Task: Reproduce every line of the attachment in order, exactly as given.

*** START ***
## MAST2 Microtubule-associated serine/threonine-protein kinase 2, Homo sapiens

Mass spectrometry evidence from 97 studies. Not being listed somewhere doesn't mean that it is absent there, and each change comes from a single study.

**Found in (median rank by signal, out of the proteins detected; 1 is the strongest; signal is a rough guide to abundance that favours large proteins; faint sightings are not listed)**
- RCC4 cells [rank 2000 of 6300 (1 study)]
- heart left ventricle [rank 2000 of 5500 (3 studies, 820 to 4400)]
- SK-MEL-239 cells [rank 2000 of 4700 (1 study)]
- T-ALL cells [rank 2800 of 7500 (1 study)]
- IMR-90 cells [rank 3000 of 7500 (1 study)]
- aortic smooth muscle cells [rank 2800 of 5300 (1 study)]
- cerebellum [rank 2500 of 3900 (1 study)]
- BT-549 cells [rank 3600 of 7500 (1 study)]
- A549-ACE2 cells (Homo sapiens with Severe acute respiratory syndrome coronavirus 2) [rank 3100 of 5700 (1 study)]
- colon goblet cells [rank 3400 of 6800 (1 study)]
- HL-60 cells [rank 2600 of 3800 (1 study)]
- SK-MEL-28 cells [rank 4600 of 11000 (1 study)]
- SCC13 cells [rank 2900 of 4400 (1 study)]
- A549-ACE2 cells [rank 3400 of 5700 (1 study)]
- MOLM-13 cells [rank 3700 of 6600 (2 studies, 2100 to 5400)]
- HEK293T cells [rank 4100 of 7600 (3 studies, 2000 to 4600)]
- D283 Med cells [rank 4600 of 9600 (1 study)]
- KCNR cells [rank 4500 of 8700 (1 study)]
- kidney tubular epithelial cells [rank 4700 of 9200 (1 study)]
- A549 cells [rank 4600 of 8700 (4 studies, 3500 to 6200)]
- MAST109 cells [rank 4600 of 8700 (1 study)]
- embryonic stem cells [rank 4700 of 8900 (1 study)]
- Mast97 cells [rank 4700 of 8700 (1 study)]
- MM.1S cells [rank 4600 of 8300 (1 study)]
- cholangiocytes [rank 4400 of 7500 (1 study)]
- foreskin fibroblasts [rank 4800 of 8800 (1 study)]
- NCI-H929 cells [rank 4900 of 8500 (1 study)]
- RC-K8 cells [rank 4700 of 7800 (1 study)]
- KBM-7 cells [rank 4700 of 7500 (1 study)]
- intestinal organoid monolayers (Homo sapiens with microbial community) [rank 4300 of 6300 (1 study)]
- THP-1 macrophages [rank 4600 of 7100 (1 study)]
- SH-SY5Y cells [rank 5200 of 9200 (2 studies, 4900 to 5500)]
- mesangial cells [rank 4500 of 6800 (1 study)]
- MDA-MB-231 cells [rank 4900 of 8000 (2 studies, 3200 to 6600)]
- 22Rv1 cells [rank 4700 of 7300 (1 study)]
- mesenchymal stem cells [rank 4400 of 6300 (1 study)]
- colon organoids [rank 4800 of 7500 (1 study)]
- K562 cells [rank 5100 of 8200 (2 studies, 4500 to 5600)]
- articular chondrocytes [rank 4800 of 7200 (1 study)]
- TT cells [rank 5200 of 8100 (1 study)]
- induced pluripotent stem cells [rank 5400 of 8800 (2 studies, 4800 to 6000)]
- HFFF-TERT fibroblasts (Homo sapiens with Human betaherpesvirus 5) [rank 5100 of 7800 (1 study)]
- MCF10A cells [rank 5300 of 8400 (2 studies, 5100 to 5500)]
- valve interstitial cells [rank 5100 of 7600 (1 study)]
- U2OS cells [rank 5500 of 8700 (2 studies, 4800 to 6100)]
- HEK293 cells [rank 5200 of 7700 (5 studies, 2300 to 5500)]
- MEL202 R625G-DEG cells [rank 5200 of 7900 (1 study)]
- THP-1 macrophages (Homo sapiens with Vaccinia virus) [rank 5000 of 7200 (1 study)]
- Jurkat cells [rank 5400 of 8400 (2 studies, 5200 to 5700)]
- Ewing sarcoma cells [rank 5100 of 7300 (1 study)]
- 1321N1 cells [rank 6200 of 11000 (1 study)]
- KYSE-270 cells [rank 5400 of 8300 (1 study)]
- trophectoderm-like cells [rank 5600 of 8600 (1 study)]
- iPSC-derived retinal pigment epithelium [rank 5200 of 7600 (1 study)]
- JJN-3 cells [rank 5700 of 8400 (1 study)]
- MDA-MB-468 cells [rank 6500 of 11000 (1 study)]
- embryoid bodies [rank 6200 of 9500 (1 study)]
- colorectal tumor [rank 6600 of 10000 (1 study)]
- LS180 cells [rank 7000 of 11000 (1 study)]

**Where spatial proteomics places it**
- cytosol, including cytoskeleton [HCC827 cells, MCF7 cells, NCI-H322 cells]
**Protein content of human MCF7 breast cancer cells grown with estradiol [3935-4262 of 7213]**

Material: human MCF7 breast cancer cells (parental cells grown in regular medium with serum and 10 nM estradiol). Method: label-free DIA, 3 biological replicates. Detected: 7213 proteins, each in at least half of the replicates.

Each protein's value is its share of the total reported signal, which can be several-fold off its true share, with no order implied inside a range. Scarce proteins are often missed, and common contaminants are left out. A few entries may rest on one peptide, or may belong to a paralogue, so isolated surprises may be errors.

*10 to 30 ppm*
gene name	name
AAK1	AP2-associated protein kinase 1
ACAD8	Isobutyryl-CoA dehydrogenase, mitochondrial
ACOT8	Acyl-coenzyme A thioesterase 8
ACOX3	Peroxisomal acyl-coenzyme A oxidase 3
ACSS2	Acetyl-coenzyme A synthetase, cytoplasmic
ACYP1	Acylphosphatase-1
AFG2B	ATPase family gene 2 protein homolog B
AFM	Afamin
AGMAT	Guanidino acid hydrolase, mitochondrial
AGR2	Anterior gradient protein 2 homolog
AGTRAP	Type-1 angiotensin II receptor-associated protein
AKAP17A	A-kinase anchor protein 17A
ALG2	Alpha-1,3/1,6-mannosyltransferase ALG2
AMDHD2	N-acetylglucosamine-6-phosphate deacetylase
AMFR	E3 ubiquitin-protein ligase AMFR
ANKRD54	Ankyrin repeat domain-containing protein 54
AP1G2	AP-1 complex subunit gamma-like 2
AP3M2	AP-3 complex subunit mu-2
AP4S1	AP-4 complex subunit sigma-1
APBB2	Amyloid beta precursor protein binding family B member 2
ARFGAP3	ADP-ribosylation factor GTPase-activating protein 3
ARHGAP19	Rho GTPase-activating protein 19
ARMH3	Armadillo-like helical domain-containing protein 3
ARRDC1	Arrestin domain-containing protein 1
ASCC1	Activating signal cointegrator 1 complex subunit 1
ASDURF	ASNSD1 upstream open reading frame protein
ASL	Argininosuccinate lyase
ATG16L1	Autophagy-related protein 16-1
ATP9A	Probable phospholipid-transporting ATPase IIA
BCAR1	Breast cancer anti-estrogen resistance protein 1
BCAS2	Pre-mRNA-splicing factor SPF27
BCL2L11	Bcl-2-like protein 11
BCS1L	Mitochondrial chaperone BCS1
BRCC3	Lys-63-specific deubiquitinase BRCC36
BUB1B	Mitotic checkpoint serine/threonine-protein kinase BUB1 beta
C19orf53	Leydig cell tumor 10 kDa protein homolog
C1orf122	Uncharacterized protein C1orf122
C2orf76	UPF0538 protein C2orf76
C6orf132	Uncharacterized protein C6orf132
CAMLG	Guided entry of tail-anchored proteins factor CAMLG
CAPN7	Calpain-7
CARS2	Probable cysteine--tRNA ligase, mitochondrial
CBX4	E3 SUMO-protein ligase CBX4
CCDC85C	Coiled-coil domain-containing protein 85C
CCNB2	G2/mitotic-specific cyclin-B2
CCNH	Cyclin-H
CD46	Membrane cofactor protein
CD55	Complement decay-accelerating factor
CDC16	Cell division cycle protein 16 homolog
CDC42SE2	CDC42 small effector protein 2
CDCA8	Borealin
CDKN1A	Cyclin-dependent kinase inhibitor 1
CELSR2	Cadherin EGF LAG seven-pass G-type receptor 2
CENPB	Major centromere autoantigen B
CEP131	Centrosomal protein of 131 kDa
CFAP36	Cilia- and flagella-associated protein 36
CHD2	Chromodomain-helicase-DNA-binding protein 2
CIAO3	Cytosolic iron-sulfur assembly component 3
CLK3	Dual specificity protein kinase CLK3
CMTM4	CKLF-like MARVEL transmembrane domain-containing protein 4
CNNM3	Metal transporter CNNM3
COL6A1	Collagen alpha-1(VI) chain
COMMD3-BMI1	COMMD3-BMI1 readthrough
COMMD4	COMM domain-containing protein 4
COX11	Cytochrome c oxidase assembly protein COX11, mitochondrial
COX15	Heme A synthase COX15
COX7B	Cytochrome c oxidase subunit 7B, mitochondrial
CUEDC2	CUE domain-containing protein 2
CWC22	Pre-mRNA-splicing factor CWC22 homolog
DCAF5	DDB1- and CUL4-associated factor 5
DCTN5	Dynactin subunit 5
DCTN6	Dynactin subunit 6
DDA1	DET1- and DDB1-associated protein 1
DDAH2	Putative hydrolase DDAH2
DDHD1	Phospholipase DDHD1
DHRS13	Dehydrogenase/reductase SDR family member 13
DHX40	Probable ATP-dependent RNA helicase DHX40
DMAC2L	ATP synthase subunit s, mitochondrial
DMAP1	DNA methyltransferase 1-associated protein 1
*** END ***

## MAST2 Microtubule-associated serine/threonine-protein kinase 2, Homo sapiens

Mass spectrometry evidence from 97 studies. Not being listed somewhere doesn't mean that it is absent there, and each change comes from a single study.

**Found in (median rank by signal, out of the proteins detected; 1 is the strongest; signal is a rough guide to abundance that favours large proteins; faint sightings are not listed)**
- RCC4 cells [rank 2000 of 6300 (1 study)]
- heart left ventricle [rank 2000 of 5500 (3 studies, 820 to 4400)]
- SK-MEL-239 cells [rank 2000 of 4700 (1 study)]
- T-ALL cells [rank 2800 of 7500 (1 study)]
- IMR-90 cells [rank 3000 of 7500 (1 study)]
- aortic smooth muscle cells [rank 2800 of 5300 (1 study)]
- cerebellum [rank 2500 of 3900 (1 study)]
- BT-549 cells [rank 3600 of 7500 (1 study)]
- A549-ACE2 cells (Homo sapiens with Severe acute respiratory syndrome coronavirus 2) [rank 3100 of 5700 (1 study)]
- colon goblet cells [rank 3400 of 6800 (1 study)]
- HL-60 cells [rank 2600 of 3800 (1 study)]
- SK-MEL-28 cells [rank 4600 of 11000 (1 study)]
- SCC13 cells [rank 2900 of 4400 (1 study)]
- A549-ACE2 cells [rank 3400 of 5700 (1 study)]
- MOLM-13 cells [rank 3700 of 6600 (2 studies, 2100 to 5400)]
- HEK293T cells [rank 4100 of 7600 (3 studies, 2000 to 4600)]
- D283 Med cells [rank 4600 of 9600 (1 study)]
- KCNR cells [rank 4500 of 8700 (1 study)]
- kidney tubular epithelial cells [rank 4700 of 9200 (1 study)]
- A549 cells [rank 4600 of 8700 (4 studies, 3500 to 6200)]
- MAST109 cells [rank 4600 of 8700 (1 study)]
- embryonic stem cells [rank 4700 of 8900 (1 study)]
- Mast97 cells [rank 4700 of 8700 (1 study)]
- MM.1S cells [rank 4600 of 8300 (1 study)]
- cholangiocytes [rank 4400 of 7500 (1 study)]
- foreskin fibroblasts [rank 4800 of 8800 (1 study)]
- NCI-H929 cells [rank 4900 of 8500 (1 study)]
- RC-K8 cells [rank 4700 of 7800 (1 study)]
- KBM-7 cells [rank 4700 of 7500 (1 study)]
- intestinal organoid monolayers (Homo sapiens with microbial community) [rank 4300 of 6300 (1 study)]
- THP-1 macrophages [rank 4600 of 7100 (1 study)]
- SH-SY5Y cells [rank 5200 of 9200 (2 studies, 4900 to 5500)]
- mesangial cells [rank 4500 of 6800 (1 study)]
- MDA-MB-231 cells [rank 4900 of 8000 (2 studies, 3200 to 6600)]
- 22Rv1 cells [rank 4700 of 7300 (1 study)]
- mesenchymal stem cells [rank 4400 of 6300 (1 study)]
- colon organoids [rank 4800 of 7500 (1 study)]
- K562 cells [rank 5100 of 8200 (2 studies, 4500 to 5600)]
- articular chondrocytes [rank 4800 of 7200 (1 study)]
- TT cells [rank 5200 of 8100 (1 study)]
- induced pluripotent stem cells [rank 5400 of 8800 (2 studies, 4800 to 6000)]
- HFFF-TERT fibroblasts (Homo sapiens with Human betaherpesvirus 5) [rank 5100 of 7800 (1 study)]
- MCF10A cells [rank 5300 of 8400 (2 studies, 5100 to 5500)]
- valve interstitial cells [rank 5100 of 7600 (1 study)]
- U2OS cells [rank 5500 of 8700 (2 studies, 4800 to 6100)]
- HEK293 cells [rank 5200 of 7700 (5 studies, 2300 to 5500)]
- MEL202 R625G-DEG cells [rank 5200 of 7900 (1 study)]
- THP-1 macrophages (Homo sapiens with Vaccinia virus) [rank 5000 of 7200 (1 study)]
- Jurkat cells [rank 5400 of 8400 (2 studies, 5200 to 5700)]
- Ewing sarcoma cells [rank 5100 of 7300 (1 study)]
- 1321N1 cells [rank 6200 of 11000 (1 study)]
- KYSE-270 cells [rank 5400 of 8300 (1 study)]
- trophectoderm-like cells [rank 5600 of 8600 (1 study)]
- iPSC-derived retinal pigment epithelium [rank 5200 of 7600 (1 study)]
- JJN-3 cells [rank 5700 of 8400 (1 study)]
- MDA-MB-468 cells [rank 6500 of 11000 (1 study)]
- embryoid bodies [rank 6200 of 9500 (1 study)]
- colorectal tumor [rank 6600 of 10000 (1 study)]
- LS180 cells [rank 7000 of 11000 (1 study)]

**Where spatial proteomics places it**
- cytosol, including cytoskeleton [HCC827 cells, MCF7 cells, NCI-H322 cells]
**Protein content of human MCF7 breast cancer cells grown with estradiol [3935-4262 of 7213]**

Material: human MCF7 breast cancer cells (parental cells grown in regular medium with serum and 10 nM estradiol). Method: label-free DIA, 3 biological replicates. Detected: 7213 proteins, each in at least half of the replicates.

Each protein's value is its share of the total reported signal, which can be several-fold off its true share, with no order implied inside a range. Scarce proteins are often missed, and common contaminants are left out. A few entries may rest on one peptide, or may belong to a paralogue, so isolated surprises may be errors.

*10 to 30 ppm*
gene name	name
AAK1	AP2-associated protein kinase 1
ACAD8	Isobutyryl-CoA dehydrogenase, mitochondrial
ACOT8	Acyl-coenzyme A thioesterase 8
ACOX3	Peroxisomal acyl-coenzyme A oxidase 3
ACSS2	Acetyl-coenzyme A synthetase, cytoplasmic
ACYP1	Acylphosphatase-1
AFG2B	ATPase family gene 2 protein homolog B
AFM	Afamin
AGMAT	Guanidino acid hydrolase, mitochondrial
AGR2	Anterior gradient protein 2 homolog
AGTRAP	Type-1 angiotensin II receptor-associated protein
AKAP17A	A-kinase anchor protein 17A
ALG2	Alpha-1,3/1,6-mannosyltransferase ALG2
AMDHD2	N-acetylglucosamine-6-phosphate deacetylase
AMFR	E3 ubiquitin-protein ligase AMFR
ANKRD54	Ankyrin repeat domain-containing protein 54
AP1G2	AP-1 complex subunit gamma-like 2
AP3M2	AP-3 complex subunit mu-2
AP4S1	AP-4 complex subunit sigma-1
APBB2	Amyloid beta precursor protein binding family B member 2
ARFGAP3	ADP-ribosylation factor GTPase-activating protein 3
ARHGAP19	Rho GTPase-activating protein 19
ARMH3	Armadillo-like helical domain-containing protein 3
ARRDC1	Arrestin domain-containing protein 1
ASCC1	Activating signal cointegrator 1 complex subunit 1
ASDURF	ASNSD1 upstream open reading frame protein
ASL	Argininosuccinate lyase
ATG16L1	Autophagy-related protein 16-1
ATP9A	Probable phospholipid-transporting ATPase IIA
BCAR1	Breast cancer anti-estrogen resistance protein 1
BCAS2	Pre-mRNA-splicing factor SPF27
BCL2L11	Bcl-2-like protein 11
BCS1L	Mitochondrial chaperone BCS1
BRCC3	Lys-63-specific deubiquitinase BRCC36
BUB1B	Mitotic checkpoint serine/threonine-protein kinase BUB1 beta
C19orf53	Leydig cell tumor 10 kDa protein homolog
C1orf122	Uncharacterized protein C1orf122
C2orf76	UPF0538 protein C2orf76
C6orf132	Uncharacterized protein C6orf132
CAMLG	Guided entry of tail-anchored proteins factor CAMLG
CAPN7	Calpain-7
CARS2	Probable cysteine--tRNA ligase, mitochondrial
CBX4	E3 SUMO-protein ligase CBX4
CCDC85C	Coiled-coil domain-containing protein 85C
CCNB2	G2/mitotic-specific cyclin-B2
CCNH	Cyclin-H
CD46	Membrane cofactor protein
CD55	Complement decay-accelerating factor
CDC16	Cell division cycle protein 16 homolog
CDC42SE2	CDC42 small effector protein 2
CDCA8	Borealin
CDKN1A	Cyclin-dependent kinase inhibitor 1
CELSR2	Cadherin EGF LAG seven-pass G-type receptor 2
CENPB	Major centromere autoantigen B
CEP131	Centrosomal protein of 131 kDa
CFAP36	Cilia- and flagella-associated protein 36
CHD2	Chromodomain-helicase-DNA-binding protein 2
CIAO3	Cytosolic iron-sulfur assembly component 3
CLK3	Dual specificity protein kinase CLK3
CMTM4	CKLF-like MARVEL transmembrane domain-containing protein 4
CNNM3	Metal transporter CNNM3
COL6A1	Collagen alpha-1(VI) chain
COMMD3-BMI1	COMMD3-BMI1 readthrough
COMMD4	COMM domain-containing protein 4
COX11	Cytochrome c oxidase assembly protein COX11, mitochondrial
COX15	Heme A synthase COX15
COX7B	Cytochrome c oxidase subunit 7B, mitochondrial
CUEDC2	CUE domain-containing protein 2
CWC22	Pre-mRNA-splicing factor CWC22 homolog
DCAF5	DDB1- and CUL4-associated factor 5
DCTN5	Dynactin subunit 5
DCTN6	Dynactin subunit 6
DDA1	DET1- and DDB1-associated protein 1
DDAH2	Putative hydrolase DDAH2
DDHD1	Phospholipase DDHD1
DHRS13	Dehydrogenase/reductase SDR family member 13
DHX40	Probable ATP-dependent RNA helicase DHX40
DMAC2L	ATP synthase subunit s, mitochondrial
DMAP1	DNA methyltransferase 1-associated protein 1